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      Previous: Identity (Introduction and Table of Contents) Politically active groups form because of ideology and identity: they have beliefs about how the world should be; those beliefs are emotional and create both identification with other people who have the beliefs and shared desire to change the world or keep the world in line with how the ideologies pres […]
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Monday: Finding truth in the weirdest places

yesterday's spring in NJ-we're more than an exit

yesterday's spring in NJ-we're more than an exit

I’ve become an audible junkie.  Listening to books is the next best thing to reading them, leaving your hands free to do other things, like scrubbing your grout (which I never do, but I have that option).  So, yesterday, I was listening to In The Woods, the 2007 Edgar Award winning novel by Tana French, when her Irish police detective/profiler makes this observation:

“We all need to believe in something… Every society in the world, ever, has some form of belief system.  But now, how many people do you know are Christian?  Not just going to church but actually Christian, like trying to do things the way Jesus would have? Well, it’s not like people can have faith in political ideologies.  Our government doesn’t even have ideologies, as far as anyone can tell.  I just meant there isn’t one overall philosophy, so people have to make their own faith.  I was thinking of people who make a religion out of something completely different, like money.

Actually, that’s the nearest thing that government has to an ideology and I’m not talking about bribes, Sam.  Nowadays, it’s not just *unfortunate* if you have a low paid job, have you noticed?  It’s actually *irresponsible*.  You’re not a good member of society. You’re being very, very naughty not to have a big house and a fancy car.”

“But if anyone asks for a raise, they’re being very, very naughty to be threatening their employer’s profit margin, after everything he’s done for the economy.”

“Exactly, if you’re not rich, you’re a lesser being who shouldn’t have the gall to expect a living wage  from the decent people who are.”

Back in the Gilded Age, if you were a banker who went bankrupt, you would be excluded from society and ostracized by your family.  In The Age of Innocence, by Edith Wharton, the only person who would visit Regina Beaufort, wife of a bankrupt banker was Countess Olenska, the scandalous cousin who left her miserable marriage in a social class where women did not divorce their husbands.  It was simply immoral and unacceptable to be financially ruined or to ruin other people.  By the way these people reacted, you’d think the banker had been discovered to be a serial killer.

But that’s not the way we do things nowadays.  Paul Krugman’s column today focuses on the salaries of the finance industry giants.  You may be surprised to find they are on the rise again after they took a beating in 2008.  Well, with all of that cash that we the taxpayers gave them, they now have the capital to continue to gamble, setting aside enough money for lavish bonuses, of course.  And they will be encouraged to take risks that lead to even greater profits, at the expense of the accounts of the money they manage, because that is the mentality.  It is the philosophy of the salesman.  Anything that increases their bottom line must be good and moral.

That is why I was so disturbed to recently receive an email from my governor, Jon Corzine, who is running for re-election this year. He considers it a great honor to be praised by Jack Welch.  Perhaps Corzine has forgotten what state he governs but the finance industry, the marketers and the salesmen are not the only constituents he has.  When I first moved to NJ 20 years ago, the state was a mecca of innovation and high technology.  This state’s industries included, telecommunications, satellite, pharmaceticals and biotech as well as the Wall Street Journal.  (BTW, I used to work across the street from the WSJ post 9-11.  The new concrete security barriers that went up to barricade their site were less than reassuring.)  Jack Welch is no hero of the scientific research community.  His management practices are geared towards selling things, not creating.  Creation is sometimes a very frustrating and painstaking activity.  It is feast and famine, fits and starts, marvellous breakthroughs followed by dead ends.  It requires coordination and collaboration.  Trying to box it into a “kill or be killed”, “round up all the resources for yourself” mentality is seriously non-productive.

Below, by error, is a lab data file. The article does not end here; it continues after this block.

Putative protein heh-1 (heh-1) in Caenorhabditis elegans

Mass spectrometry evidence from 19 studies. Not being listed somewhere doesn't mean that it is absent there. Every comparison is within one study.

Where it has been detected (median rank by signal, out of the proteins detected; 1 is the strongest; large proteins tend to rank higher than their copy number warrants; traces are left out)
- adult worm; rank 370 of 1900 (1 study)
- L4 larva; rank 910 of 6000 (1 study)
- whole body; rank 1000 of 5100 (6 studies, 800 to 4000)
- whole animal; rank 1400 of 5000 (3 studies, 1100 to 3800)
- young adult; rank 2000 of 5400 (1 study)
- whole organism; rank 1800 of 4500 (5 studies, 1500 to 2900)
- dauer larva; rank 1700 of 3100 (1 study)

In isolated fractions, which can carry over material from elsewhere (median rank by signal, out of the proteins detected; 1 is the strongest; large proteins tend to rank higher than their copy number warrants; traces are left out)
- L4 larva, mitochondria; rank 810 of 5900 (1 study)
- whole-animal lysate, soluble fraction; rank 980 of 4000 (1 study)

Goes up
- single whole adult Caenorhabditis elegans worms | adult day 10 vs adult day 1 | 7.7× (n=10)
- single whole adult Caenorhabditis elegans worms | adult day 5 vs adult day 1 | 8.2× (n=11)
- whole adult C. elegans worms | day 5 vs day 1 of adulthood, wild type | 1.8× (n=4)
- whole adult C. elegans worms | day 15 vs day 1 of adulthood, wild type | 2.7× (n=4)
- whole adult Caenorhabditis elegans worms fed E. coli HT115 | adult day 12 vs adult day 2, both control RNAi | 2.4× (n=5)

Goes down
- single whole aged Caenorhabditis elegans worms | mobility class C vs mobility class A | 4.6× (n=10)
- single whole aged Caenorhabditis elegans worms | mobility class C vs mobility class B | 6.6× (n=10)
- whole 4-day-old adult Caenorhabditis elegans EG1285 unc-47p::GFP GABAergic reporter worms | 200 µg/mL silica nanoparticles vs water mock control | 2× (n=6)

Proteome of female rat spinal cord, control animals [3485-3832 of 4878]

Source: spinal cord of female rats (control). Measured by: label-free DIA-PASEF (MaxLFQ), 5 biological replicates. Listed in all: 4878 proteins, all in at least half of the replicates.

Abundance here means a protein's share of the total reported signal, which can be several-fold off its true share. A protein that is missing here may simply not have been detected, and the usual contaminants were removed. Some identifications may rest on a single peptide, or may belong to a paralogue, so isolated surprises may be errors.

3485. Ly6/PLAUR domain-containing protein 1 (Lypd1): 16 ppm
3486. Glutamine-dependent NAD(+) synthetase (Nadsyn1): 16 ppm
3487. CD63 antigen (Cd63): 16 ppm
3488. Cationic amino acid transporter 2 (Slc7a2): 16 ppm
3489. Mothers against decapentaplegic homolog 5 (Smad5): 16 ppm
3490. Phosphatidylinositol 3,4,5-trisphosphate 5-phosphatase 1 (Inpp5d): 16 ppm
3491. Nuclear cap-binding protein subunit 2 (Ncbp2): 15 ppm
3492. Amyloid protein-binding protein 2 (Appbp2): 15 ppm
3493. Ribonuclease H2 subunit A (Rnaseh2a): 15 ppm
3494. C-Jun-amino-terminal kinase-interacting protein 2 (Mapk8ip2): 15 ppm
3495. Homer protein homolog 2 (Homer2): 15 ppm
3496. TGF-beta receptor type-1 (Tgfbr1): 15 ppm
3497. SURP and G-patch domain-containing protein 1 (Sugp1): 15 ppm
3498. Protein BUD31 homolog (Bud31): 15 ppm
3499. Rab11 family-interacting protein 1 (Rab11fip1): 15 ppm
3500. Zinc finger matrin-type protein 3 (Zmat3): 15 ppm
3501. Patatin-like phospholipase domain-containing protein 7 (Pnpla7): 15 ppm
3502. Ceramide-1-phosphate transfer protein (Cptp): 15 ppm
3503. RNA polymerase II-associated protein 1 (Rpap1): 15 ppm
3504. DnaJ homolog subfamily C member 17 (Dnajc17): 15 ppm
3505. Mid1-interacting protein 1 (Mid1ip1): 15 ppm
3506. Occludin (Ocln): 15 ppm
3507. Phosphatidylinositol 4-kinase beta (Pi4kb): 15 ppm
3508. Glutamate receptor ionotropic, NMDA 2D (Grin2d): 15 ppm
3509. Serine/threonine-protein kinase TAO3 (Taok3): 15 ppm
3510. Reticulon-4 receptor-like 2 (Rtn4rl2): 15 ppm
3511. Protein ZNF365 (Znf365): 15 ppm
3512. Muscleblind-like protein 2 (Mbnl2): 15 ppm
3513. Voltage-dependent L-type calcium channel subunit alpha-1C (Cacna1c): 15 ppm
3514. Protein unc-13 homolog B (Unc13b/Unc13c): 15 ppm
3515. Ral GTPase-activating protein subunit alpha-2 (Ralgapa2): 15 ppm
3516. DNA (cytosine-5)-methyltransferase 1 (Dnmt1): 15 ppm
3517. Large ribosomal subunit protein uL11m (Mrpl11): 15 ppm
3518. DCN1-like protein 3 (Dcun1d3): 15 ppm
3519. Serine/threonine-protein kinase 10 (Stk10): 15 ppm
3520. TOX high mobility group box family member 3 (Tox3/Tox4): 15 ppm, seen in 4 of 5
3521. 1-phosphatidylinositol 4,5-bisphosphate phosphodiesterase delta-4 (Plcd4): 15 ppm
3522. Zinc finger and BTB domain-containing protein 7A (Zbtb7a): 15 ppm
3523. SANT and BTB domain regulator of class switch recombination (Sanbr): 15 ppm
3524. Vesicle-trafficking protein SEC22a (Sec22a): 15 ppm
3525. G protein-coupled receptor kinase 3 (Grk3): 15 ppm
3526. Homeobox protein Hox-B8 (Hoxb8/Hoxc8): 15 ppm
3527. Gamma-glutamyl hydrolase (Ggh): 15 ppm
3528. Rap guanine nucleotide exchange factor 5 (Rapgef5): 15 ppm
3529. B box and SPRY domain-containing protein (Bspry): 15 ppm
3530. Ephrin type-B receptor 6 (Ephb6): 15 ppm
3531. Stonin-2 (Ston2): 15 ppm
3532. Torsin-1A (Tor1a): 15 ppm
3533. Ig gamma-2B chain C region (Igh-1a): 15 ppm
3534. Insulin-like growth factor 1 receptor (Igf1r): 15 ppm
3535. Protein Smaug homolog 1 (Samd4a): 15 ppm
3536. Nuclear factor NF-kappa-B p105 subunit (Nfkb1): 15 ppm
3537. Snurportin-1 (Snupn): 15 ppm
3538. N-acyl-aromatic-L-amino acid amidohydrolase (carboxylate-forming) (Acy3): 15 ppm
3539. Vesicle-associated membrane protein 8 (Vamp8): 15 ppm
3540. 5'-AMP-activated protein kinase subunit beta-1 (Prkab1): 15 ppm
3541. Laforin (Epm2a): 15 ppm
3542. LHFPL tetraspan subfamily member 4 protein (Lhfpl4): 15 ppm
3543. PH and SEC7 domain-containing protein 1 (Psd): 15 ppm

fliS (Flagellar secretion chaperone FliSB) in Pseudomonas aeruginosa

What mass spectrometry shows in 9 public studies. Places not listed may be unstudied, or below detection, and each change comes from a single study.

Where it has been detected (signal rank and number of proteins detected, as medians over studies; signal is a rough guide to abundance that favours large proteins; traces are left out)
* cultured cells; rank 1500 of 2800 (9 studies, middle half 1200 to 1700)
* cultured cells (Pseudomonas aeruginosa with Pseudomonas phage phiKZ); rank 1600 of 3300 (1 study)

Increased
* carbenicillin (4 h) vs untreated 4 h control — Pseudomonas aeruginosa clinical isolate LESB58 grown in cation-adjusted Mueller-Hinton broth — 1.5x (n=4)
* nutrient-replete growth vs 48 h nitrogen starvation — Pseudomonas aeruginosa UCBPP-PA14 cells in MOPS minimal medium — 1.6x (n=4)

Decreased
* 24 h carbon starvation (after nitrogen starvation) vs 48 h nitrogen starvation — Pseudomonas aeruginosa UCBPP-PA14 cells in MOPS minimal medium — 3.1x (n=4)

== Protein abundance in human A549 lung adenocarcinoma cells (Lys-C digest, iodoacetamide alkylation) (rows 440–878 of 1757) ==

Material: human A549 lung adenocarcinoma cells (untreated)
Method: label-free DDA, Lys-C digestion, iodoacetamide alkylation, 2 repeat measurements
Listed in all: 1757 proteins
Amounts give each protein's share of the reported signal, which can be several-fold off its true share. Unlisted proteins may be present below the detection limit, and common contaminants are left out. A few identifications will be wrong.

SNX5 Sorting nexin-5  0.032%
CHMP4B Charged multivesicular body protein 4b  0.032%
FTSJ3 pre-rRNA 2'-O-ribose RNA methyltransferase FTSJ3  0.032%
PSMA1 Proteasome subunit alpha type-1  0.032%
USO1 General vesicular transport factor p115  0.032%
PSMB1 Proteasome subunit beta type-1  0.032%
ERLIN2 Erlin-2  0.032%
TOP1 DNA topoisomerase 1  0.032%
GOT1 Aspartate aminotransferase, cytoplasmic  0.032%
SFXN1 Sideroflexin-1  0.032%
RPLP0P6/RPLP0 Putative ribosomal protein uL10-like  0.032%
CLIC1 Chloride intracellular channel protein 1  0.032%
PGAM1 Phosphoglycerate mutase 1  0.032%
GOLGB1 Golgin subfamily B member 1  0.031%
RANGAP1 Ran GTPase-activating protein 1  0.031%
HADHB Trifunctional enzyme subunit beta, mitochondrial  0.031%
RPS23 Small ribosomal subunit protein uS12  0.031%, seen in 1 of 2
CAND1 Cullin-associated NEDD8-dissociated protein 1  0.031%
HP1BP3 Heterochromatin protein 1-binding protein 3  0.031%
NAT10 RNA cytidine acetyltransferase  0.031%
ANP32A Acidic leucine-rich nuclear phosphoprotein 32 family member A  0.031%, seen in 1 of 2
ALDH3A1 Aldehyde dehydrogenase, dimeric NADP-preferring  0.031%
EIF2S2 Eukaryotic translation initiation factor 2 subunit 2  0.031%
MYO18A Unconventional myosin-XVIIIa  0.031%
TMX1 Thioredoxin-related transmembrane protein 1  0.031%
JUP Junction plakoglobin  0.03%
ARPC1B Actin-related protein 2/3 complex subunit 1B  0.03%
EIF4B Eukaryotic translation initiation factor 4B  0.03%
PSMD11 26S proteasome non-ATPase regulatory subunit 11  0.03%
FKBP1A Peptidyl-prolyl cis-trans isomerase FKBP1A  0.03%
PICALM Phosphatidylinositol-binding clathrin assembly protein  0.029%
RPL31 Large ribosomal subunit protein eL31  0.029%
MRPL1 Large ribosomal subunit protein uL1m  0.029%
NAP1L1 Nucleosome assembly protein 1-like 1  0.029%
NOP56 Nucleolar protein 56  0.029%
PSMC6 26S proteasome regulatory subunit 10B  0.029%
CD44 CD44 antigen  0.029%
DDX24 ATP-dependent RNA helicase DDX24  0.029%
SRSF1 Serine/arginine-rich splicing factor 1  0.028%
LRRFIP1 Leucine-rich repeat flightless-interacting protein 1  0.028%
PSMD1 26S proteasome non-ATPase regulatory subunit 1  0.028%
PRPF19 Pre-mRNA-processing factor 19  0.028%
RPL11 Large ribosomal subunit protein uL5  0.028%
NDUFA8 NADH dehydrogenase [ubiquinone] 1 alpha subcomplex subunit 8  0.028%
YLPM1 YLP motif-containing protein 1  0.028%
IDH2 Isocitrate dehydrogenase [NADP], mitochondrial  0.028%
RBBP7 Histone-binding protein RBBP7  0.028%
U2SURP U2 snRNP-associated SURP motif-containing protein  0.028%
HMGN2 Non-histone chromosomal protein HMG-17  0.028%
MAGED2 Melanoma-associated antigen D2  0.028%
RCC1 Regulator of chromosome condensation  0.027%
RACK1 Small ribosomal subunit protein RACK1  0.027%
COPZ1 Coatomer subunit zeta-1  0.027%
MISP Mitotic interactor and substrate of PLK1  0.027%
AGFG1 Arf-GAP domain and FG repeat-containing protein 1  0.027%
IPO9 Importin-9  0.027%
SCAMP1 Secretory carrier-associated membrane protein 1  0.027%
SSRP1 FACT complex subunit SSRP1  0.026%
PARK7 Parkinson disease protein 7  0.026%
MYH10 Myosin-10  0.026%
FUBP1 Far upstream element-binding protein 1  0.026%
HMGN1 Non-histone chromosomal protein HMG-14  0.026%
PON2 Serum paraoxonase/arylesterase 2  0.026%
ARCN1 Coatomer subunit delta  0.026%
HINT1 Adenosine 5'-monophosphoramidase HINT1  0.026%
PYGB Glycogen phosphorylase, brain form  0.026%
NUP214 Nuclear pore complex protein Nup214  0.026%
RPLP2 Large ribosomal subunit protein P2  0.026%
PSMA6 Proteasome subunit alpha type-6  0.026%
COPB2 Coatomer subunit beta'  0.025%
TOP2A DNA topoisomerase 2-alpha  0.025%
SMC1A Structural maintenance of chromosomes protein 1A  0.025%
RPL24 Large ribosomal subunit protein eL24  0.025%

I only mention this because the fact that research hasn’t produced anything lately, or so the marketers tell us, severely impacts the image of the scientist in this day and age.  We are being very, very naughty because we aren’t making ourselves rich.  Otherwise, we wouldn’t be in the lab and our jobs wouldn’t be threatened by outsourcing where the Indians will work for nothing, by God, and they will be grateful.  Nevermind the mergers that suck the life’s blood out of the research process.  Nevermind the lack of human resources actually required to get things done.  Nevermind the lapse in time it takes to apply basic research to industry.  If it can’t be done quickly with a massive payoff to the bottom line of some Jack Welch type and his hordes of testosterone fueled salesmen and marketers, you haven’t done your job and you are an immoral being that doesn’t deserve a living wage.

Thou shalt make money for the finance executives.  All bow.  Amen.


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52 Responses

  1. Yves Smith this morning points out a rare NYTimes article that calls out Geithner for being a part of the financial establishment: http://www.nakedcapitalism.com/2009/04/knives-are-coming-out-for-geithner.html